Virtual reality brings former oat mill to life

Virtual reality brings former oat mill to life

Date: Monday 11 May 2015

News Virtual reality brings former oat mill to life

A cutting-edge virtual reality and computer simulation suite at the Manufacturing Technology Centre has been used to bring a 17th century Scottish oat mill to life.

The VR facility at the Coventry-based MTC, usually used when planning factory processes, was used by Hickman & Smith Architects to visualise the quarter-million pound restoration of the mill overlooking Loch Ken near Castle Douglas.

The owners wanted to keep the main features of the derelict stone mill, including the water wheel and kiln, while turning it into a modern energy-efficient home. The Leicester-based architectural practice came up with the idea of visualising the design, complete with stunning views over the loch, using the MTC’s virtual reality technology. Hickman & Smith Architects were able to access this technology through the CASiM2 programme, which offers manufacturing SMEs in the West Midlands the opportunity to test and trial new products and ideas using virtual simulation technology.

The MTC’s fully-immersive CAVE facility enabled the architects and owners to visualise the design and experience the environment as if it were real. Using IC.IDO software from Cannock-based ESI, the 3D architectural design was imported into the VR environment, allowing the client to see exactly how the mill would look and walk through the rooms in the restored building. Use of the VR facility saved time and cost in design changes, and ensured that the final design conformed exactly to the owner’s vision.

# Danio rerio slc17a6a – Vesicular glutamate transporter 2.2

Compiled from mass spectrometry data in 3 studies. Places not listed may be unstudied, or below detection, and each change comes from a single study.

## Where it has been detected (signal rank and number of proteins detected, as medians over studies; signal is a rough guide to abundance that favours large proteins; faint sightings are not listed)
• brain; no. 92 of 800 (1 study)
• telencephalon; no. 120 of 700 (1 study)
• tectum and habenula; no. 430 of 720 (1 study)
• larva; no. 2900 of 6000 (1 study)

Owner Bob Panther said:

“Walking around our virtual mill showed us where the design met our objectives and allowed us to adjust the design to improve the quality of the building, and reduce building costs at the same time. We amended the VR model by lowering the upstairs living area walls, and within 10 minutes the changes were made to integrate window seats on top of the thick stone walls and allow much improved views over the local countryside. It was clear to see exactly how Hickman & Smith Architects were converting our vision into reality.”

Virtual reality can deliver major benefits to the construction industry, according to experts at the MTC. Recently more than 70 construction consultants, project managers, architects and facility managers attended a conference at the MTC’s Ansty Park headquarters to hear how virtual reality and simulation can take significant costs out of building projects while shortening timescales.

Group Technology Manager for Manufacturing Simulation and Informatics at the MTC Jonathon Shaw said virtual reality simulation was a routine part of factory planning, but it had potential benefits across all construction projects.

“It provides the opportunity to reduce costs by making decisions earlier in the project life, it identifies any problem issues early in the design process, it speeds up decision-making and generally helps stakeholder understanding across the whole project life cycle,” he said.

We found the staff at the MTC were very knowledgeable, and communicated well and in great depth. By working with the MTC we were able to meet and discuss projects with a range of potential customers.

Tony Alderton
Plant Manager, TTI Group Ltd